Call it unintended self-illumination or inadvertent enlightenment, the path to marriage has taught me a lot. Now, I realize that getting married isn’t the end-all, be-all pinnacle of success, but for me it’s a bit of an accidental achievement, since I tried for so long, and always seemed to come up short.

While on this marriage quest, I learned a thing or two about love and relationships, and what I did to fuck it all up.

I made mistakes and bad choices. I trusted and got burned. I didn’t know my worth, and I didn’t always honor my highest good. In other words, I got my ass kicked.

But I did get some good insights out of it!

With 50 years of single life under my belt, I feel uniquely qualified to share those insights with you. Some of them might sound familiar, some might feel old, but no matter how you spin it, they work.

1. Have Aspirations, Not Expectations

Nothing will set you up for disappointment faster than having expectations, not meeting them, or having others not meet them. You can aspire to achieving things, you can hope for the best, but make sure you keep your expectations in check.

2. Set Clear Boundaries

Setting boundaries with people is the ultimate act of self-respect and self-preservation. By designating personal limits and healthy parameters with others, you’ll not only save yourself a lot of time and energy, you’ll save your sanity and protect your soul.

3. Heal Your Wounds

Fix what’s damaged and heal what’s broken. Go deep. Do the work. Read, meditate, get therapy. Don’t be afraid to face the hard truths about yourself. It will take you places in yourself and give you incredible clarity.

4. Don’t Pick The Scab

Once your wound has formed a scab, don’t pick at it. It doesn’t matter if it’s a broken heart, a bruised ego, or a wounded psyche – let it heal. Picking the scab undermines your progress, prolongs the pain, and impedes your ability to move forward.

5. Stay On The Path Of Right Action

Staying on the path of right action means making good choices, using your good judgment and being smart. Don’t do things you know are ill-advised and potentially damaging to your self-worth. Everyone makes mistakes, just make sure you get right back on track if you fall off.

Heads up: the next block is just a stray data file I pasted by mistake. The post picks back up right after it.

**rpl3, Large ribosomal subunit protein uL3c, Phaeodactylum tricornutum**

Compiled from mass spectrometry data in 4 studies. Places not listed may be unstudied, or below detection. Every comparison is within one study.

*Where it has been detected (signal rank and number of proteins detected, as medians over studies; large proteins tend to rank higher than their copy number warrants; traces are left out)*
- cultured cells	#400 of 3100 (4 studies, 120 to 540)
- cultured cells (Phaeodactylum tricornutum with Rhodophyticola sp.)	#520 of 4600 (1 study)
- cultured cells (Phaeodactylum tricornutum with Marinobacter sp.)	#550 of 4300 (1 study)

6. Have An Attitude Of Gratitude

You’ve heard this a million times, but it’s true: being grateful will take the edge off any resentment, regret, and bitterness you may be harboring. Be thankful for every little thing you have, and any little kindness you get in the world.

7. Breathe Deep And Let Go Of Things

Like I said in my very first blog post, when you let go, when you release and surrender, magical things can happen. So stop worrying, waiting, and wondering– you might actually get what you want. Breathe deep and let life happen.

I’m not sure if I chose this path, or this path chose me, but here I am, about to get married and I couldn’t be happier or more relieved (I’m not going to lie– it took a lot of work to get here). Yes, I have a magnificent fiancé and sparkly engagement ring to show for my efforts, but I also have wisdom – which is just as precious.

How He Put A Ring On It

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The Bachelor Pad Proposal.

One Friday night in early August 2013, Robby and I were hanging out at his downtown L.A. loft/bachelor pad/man cave, drinking wine and having a perfectly nice time, when the subject of moving in together came up.

That’s when everything went to shit.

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Announcing An Engagement Fifty Years In The Making.

IMG_3929Finally, the words I’ve waited fifty years to say: I’M ENGAGED.  Why now you ask and not five years ago?  Ten years ago?  Twenty years ago?  Not sure, but I think it has a little something to do with the right time, the right guy, and being in the right place emotionally and personally.  Being a late bloomer had a lot to do with it, too.